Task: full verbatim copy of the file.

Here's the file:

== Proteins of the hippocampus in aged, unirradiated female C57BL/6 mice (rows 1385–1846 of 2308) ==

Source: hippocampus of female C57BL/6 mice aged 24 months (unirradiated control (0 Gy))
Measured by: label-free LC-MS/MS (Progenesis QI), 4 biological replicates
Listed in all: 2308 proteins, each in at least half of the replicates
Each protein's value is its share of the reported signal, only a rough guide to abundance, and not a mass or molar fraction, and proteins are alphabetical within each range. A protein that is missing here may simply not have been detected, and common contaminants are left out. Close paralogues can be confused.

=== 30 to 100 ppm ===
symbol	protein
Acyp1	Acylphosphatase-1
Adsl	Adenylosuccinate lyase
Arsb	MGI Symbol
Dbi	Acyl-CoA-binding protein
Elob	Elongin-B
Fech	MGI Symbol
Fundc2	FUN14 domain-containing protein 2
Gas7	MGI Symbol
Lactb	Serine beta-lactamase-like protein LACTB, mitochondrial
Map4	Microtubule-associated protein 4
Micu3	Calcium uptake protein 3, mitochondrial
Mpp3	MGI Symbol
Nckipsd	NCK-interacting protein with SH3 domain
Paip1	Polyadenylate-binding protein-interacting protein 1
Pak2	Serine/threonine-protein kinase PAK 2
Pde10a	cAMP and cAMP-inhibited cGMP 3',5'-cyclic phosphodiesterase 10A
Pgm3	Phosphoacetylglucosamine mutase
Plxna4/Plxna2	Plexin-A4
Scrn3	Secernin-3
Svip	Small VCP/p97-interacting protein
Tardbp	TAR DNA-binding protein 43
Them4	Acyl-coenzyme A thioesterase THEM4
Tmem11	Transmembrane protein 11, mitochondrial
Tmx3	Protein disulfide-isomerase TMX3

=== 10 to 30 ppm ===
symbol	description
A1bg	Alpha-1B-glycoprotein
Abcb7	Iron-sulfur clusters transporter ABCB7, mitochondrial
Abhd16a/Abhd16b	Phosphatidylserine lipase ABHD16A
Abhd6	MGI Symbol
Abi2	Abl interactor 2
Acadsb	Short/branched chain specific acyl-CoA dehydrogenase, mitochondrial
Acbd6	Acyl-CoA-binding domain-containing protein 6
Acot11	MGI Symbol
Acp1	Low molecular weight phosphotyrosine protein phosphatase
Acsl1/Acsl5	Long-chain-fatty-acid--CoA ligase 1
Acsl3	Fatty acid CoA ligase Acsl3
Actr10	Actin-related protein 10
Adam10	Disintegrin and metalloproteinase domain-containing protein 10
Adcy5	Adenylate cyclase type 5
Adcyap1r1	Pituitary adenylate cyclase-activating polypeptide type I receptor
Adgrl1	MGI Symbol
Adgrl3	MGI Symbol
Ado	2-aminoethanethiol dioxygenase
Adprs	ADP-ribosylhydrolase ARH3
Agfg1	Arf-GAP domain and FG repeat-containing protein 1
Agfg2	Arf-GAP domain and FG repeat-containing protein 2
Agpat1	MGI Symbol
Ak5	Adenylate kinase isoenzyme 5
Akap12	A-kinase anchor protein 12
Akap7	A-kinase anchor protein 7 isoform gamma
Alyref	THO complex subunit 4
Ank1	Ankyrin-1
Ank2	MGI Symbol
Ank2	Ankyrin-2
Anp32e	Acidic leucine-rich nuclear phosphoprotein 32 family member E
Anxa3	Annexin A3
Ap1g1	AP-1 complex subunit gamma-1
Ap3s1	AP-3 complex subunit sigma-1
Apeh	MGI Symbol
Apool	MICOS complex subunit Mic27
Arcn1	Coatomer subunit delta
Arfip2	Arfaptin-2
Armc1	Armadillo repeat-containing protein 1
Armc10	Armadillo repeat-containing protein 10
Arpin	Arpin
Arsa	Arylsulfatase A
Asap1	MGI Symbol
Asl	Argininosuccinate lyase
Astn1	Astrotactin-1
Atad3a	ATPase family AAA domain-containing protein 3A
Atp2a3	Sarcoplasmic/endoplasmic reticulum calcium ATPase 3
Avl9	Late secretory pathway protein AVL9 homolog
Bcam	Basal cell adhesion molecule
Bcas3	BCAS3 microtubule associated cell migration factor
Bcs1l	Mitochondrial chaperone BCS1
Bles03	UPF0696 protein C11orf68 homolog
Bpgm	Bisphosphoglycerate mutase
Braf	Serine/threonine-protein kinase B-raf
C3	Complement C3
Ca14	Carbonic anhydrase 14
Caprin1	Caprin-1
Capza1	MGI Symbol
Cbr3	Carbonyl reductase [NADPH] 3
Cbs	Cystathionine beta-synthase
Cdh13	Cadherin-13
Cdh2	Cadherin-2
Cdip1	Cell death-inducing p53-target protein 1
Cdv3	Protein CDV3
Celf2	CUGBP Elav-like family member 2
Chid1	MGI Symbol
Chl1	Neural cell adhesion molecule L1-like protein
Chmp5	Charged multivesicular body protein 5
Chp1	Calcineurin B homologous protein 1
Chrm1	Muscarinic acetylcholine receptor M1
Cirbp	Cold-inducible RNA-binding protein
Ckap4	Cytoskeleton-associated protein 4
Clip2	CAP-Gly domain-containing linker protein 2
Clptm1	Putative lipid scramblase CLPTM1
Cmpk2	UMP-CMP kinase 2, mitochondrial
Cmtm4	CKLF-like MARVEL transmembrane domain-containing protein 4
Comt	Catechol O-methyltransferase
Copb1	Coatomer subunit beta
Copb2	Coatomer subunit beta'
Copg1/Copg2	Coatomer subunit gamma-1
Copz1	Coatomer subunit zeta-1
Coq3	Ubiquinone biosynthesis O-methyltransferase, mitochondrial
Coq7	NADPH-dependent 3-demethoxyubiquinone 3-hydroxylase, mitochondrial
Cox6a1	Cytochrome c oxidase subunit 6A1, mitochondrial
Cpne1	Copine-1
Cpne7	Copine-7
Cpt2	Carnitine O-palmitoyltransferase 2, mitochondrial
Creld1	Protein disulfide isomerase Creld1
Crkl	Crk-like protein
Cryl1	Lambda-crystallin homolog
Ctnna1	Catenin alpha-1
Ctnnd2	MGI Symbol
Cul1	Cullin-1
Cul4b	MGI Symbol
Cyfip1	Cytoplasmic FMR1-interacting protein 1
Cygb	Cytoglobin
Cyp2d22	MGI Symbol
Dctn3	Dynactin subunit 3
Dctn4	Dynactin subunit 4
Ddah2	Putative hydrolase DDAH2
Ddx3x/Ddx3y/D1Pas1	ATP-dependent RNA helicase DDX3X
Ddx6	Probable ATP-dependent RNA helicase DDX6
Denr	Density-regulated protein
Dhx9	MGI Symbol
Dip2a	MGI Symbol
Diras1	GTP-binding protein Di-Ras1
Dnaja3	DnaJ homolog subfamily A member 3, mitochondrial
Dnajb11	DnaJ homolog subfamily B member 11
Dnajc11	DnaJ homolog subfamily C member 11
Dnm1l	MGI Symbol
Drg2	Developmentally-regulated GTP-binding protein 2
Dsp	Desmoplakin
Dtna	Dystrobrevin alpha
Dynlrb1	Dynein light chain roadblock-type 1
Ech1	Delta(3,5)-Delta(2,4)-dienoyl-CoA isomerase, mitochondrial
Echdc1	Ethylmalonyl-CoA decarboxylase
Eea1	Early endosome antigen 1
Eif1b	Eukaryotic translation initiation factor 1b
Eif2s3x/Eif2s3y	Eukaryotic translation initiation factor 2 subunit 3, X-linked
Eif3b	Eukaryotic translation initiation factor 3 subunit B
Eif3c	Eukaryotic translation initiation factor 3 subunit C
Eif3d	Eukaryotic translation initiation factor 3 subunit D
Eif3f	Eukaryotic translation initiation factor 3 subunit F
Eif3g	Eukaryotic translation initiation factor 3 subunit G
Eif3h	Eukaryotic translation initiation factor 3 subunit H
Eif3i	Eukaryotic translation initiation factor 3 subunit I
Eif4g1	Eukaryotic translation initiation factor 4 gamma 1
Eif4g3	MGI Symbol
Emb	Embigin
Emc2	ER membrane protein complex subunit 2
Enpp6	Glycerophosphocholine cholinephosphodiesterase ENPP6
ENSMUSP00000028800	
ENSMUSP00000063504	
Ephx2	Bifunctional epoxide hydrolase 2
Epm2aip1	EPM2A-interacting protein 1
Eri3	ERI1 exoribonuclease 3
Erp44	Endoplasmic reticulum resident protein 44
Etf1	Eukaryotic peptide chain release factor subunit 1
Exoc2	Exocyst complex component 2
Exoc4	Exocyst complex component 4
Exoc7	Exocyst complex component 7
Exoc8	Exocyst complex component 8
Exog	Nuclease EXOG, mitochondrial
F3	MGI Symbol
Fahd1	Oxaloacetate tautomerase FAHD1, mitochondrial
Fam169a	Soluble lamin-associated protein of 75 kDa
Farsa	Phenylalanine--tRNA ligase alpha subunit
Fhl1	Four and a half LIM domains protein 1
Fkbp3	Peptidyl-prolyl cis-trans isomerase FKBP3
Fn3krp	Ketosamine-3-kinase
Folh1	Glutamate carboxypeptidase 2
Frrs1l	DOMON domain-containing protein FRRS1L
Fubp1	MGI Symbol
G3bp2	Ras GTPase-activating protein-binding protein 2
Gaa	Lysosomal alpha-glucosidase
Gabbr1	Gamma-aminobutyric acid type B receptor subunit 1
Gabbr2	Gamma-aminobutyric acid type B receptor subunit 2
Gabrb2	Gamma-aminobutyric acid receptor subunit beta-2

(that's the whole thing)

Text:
== Proteins of the hippocampus in aged, unirradiated female C57BL/6 mice (rows 1385–1846 of 2308) ==

Source: hippocampus of female C57BL/6 mice aged 24 months (unirradiated control (0 Gy))
Measured by: label-free LC-MS/MS (Progenesis QI), 4 biological replicates
Listed in all: 2308 proteins, each in at least half of the replicates
Each protein's value is its share of the reported signal, only a rough guide to abundance, and not a mass or molar fraction, and proteins are alphabetical within each range. A protein that is missing here may simply not have been detected, and common contaminants are left out. Close paralogues can be confused.

=== 30 to 100 ppm ===
symbol	protein
Acyp1	Acylphosphatase-1
Adsl	Adenylosuccinate lyase
Arsb	MGI Symbol
Dbi	Acyl-CoA-binding protein
Elob	Elongin-B
Fech	MGI Symbol
Fundc2	FUN14 domain-containing protein 2
Gas7	MGI Symbol
Lactb	Serine beta-lactamase-like protein LACTB, mitochondrial
Map4	Microtubule-associated protein 4
Micu3	Calcium uptake protein 3, mitochondrial
Mpp3	MGI Symbol
Nckipsd	NCK-interacting protein with SH3 domain
Paip1	Polyadenylate-binding protein-interacting protein 1
Pak2	Serine/threonine-protein kinase PAK 2
Pde10a	cAMP and cAMP-inhibited cGMP 3',5'-cyclic phosphodiesterase 10A
Pgm3	Phosphoacetylglucosamine mutase
Plxna4/Plxna2	Plexin-A4
Scrn3	Secernin-3
Svip	Small VCP/p97-interacting protein
Tardbp	TAR DNA-binding protein 43
Them4	Acyl-coenzyme A thioesterase THEM4
Tmem11	Transmembrane protein 11, mitochondrial
Tmx3	Protein disulfide-isomerase TMX3

=== 10 to 30 ppm ===
symbol	description
A1bg	Alpha-1B-glycoprotein
Abcb7	Iron-sulfur clusters transporter ABCB7, mitochondrial
Abhd16a/Abhd16b	Phosphatidylserine lipase ABHD16A
Abhd6	MGI Symbol
Abi2	Abl interactor 2
Acadsb	Short/branched chain specific acyl-CoA dehydrogenase, mitochondrial
Acbd6	Acyl-CoA-binding domain-containing protein 6
Acot11	MGI Symbol
Acp1	Low molecular weight phosphotyrosine protein phosphatase
Acsl1/Acsl5	Long-chain-fatty-acid--CoA ligase 1
Acsl3	Fatty acid CoA ligase Acsl3
Actr10	Actin-related protein 10
Adam10	Disintegrin and metalloproteinase domain-containing protein 10
Adcy5	Adenylate cyclase type 5
Adcyap1r1	Pituitary adenylate cyclase-activating polypeptide type I receptor
Adgrl1	MGI Symbol
Adgrl3	MGI Symbol
Ado	2-aminoethanethiol dioxygenase
Adprs	ADP-ribosylhydrolase ARH3
Agfg1	Arf-GAP domain and FG repeat-containing protein 1
Agfg2	Arf-GAP domain and FG repeat-containing protein 2
Agpat1	MGI Symbol
Ak5	Adenylate kinase isoenzyme 5
Akap12	A-kinase anchor protein 12
Akap7	A-kinase anchor protein 7 isoform gamma
Alyref	THO complex subunit 4
Ank1	Ankyrin-1
Ank2	MGI Symbol
Ank2	Ankyrin-2
Anp32e	Acidic leucine-rich nuclear phosphoprotein 32 family member E
Anxa3	Annexin A3
Ap1g1	AP-1 complex subunit gamma-1
Ap3s1	AP-3 complex subunit sigma-1
Apeh	MGI Symbol
Apool	MICOS complex subunit Mic27
Arcn1	Coatomer subunit delta
Arfip2	Arfaptin-2
Armc1	Armadillo repeat-containing protein 1
Armc10	Armadillo repeat-containing protein 10
Arpin	Arpin
Arsa	Arylsulfatase A
Asap1	MGI Symbol
Asl	Argininosuccinate lyase
Astn1	Astrotactin-1
Atad3a	ATPase family AAA domain-containing protein 3A
Atp2a3	Sarcoplasmic/endoplasmic reticulum calcium ATPase 3
Avl9	Late secretory pathway protein AVL9 homolog
Bcam	Basal cell adhesion molecule
Bcas3	BCAS3 microtubule associated cell migration factor
Bcs1l	Mitochondrial chaperone BCS1
Bles03	UPF0696 protein C11orf68 homolog
Bpgm	Bisphosphoglycerate mutase
Braf	Serine/threonine-protein kinase B-raf
C3	Complement C3
Ca14	Carbonic anhydrase 14
Caprin1	Caprin-1
Capza1	MGI Symbol
Cbr3	Carbonyl reductase [NADPH] 3
Cbs	Cystathionine beta-synthase
Cdh13	Cadherin-13
Cdh2	Cadherin-2
Cdip1	Cell death-inducing p53-target protein 1
Cdv3	Protein CDV3
Celf2	CUGBP Elav-like family member 2
Chid1	MGI Symbol
Chl1	Neural cell adhesion molecule L1-like protein
Chmp5	Charged multivesicular body protein 5
Chp1	Calcineurin B homologous protein 1
Chrm1	Muscarinic acetylcholine receptor M1
Cirbp	Cold-inducible RNA-binding protein
Ckap4	Cytoskeleton-associated protein 4
Clip2	CAP-Gly domain-containing linker protein 2
Clptm1	Putative lipid scramblase CLPTM1
Cmpk2	UMP-CMP kinase 2, mitochondrial
Cmtm4	CKLF-like MARVEL transmembrane domain-containing protein 4
Comt	Catechol O-methyltransferase
Copb1	Coatomer subunit beta
Copb2	Coatomer subunit beta'
Copg1/Copg2	Coatomer subunit gamma-1
Copz1	Coatomer subunit zeta-1
Coq3	Ubiquinone biosynthesis O-methyltransferase, mitochondrial
Coq7	NADPH-dependent 3-demethoxyubiquinone 3-hydroxylase, mitochondrial
Cox6a1	Cytochrome c oxidase subunit 6A1, mitochondrial
Cpne1	Copine-1
Cpne7	Copine-7
Cpt2	Carnitine O-palmitoyltransferase 2, mitochondrial
Creld1	Protein disulfide isomerase Creld1
Crkl	Crk-like protein
Cryl1	Lambda-crystallin homolog
Ctnna1	Catenin alpha-1
Ctnnd2	MGI Symbol
Cul1	Cullin-1
Cul4b	MGI Symbol
Cyfip1	Cytoplasmic FMR1-interacting protein 1
Cygb	Cytoglobin
Cyp2d22	MGI Symbol
Dctn3	Dynactin subunit 3
Dctn4	Dynactin subunit 4
Ddah2	Putative hydrolase DDAH2
Ddx3x/Ddx3y/D1Pas1	ATP-dependent RNA helicase DDX3X
Ddx6	Probable ATP-dependent RNA helicase DDX6
Denr	Density-regulated protein
Dhx9	MGI Symbol
Dip2a	MGI Symbol
Diras1	GTP-binding protein Di-Ras1
Dnaja3	DnaJ homolog subfamily A member 3, mitochondrial
Dnajb11	DnaJ homolog subfamily B member 11
Dnajc11	DnaJ homolog subfamily C member 11
Dnm1l	MGI Symbol
Drg2	Developmentally-regulated GTP-binding protein 2
Dsp	Desmoplakin
Dtna	Dystrobrevin alpha
Dynlrb1	Dynein light chain roadblock-type 1
Ech1	Delta(3,5)-Delta(2,4)-dienoyl-CoA isomerase, mitochondrial
Echdc1	Ethylmalonyl-CoA decarboxylase
Eea1	Early endosome antigen 1
Eif1b	Eukaryotic translation initiation factor 1b
Eif2s3x/Eif2s3y	Eukaryotic translation initiation factor 2 subunit 3, X-linked
Eif3b	Eukaryotic translation initiation factor 3 subunit B
Eif3c	Eukaryotic translation initiation factor 3 subunit C
Eif3d	Eukaryotic translation initiation factor 3 subunit D
Eif3f	Eukaryotic translation initiation factor 3 subunit F
Eif3g	Eukaryotic translation initiation factor 3 subunit G
Eif3h	Eukaryotic translation initiation factor 3 subunit H
Eif3i	Eukaryotic translation initiation factor 3 subunit I
Eif4g1	Eukaryotic translation initiation factor 4 gamma 1
Eif4g3	MGI Symbol
Emb	Embigin
Emc2	ER membrane protein complex subunit 2
Enpp6	Glycerophosphocholine cholinephosphodiesterase ENPP6
ENSMUSP00000028800	
ENSMUSP00000063504	
Ephx2	Bifunctional epoxide hydrolase 2
Epm2aip1	EPM2A-interacting protein 1
Eri3	ERI1 exoribonuclease 3
Erp44	Endoplasmic reticulum resident protein 44
Etf1	Eukaryotic peptide chain release factor subunit 1
Exoc2	Exocyst complex component 2
Exoc4	Exocyst complex component 4
Exoc7	Exocyst complex component 7
Exoc8	Exocyst complex component 8
Exog	Nuclease EXOG, mitochondrial
F3	MGI Symbol
Fahd1	Oxaloacetate tautomerase FAHD1, mitochondrial
Fam169a	Soluble lamin-associated protein of 75 kDa
Farsa	Phenylalanine--tRNA ligase alpha subunit
Fhl1	Four and a half LIM domains protein 1
Fkbp3	Peptidyl-prolyl cis-trans isomerase FKBP3
Fn3krp	Ketosamine-3-kinase
Folh1	Glutamate carboxypeptidase 2
Frrs1l	DOMON domain-containing protein FRRS1L
Fubp1	MGI Symbol
G3bp2	Ras GTPase-activating protein-binding protein 2
Gaa	Lysosomal alpha-glucosidase
Gabbr1	Gamma-aminobutyric acid type B receptor subunit 1
Gabbr2	Gamma-aminobutyric acid type B receptor subunit 2
Gabrb2	Gamma-aminobutyric acid receptor subunit beta-2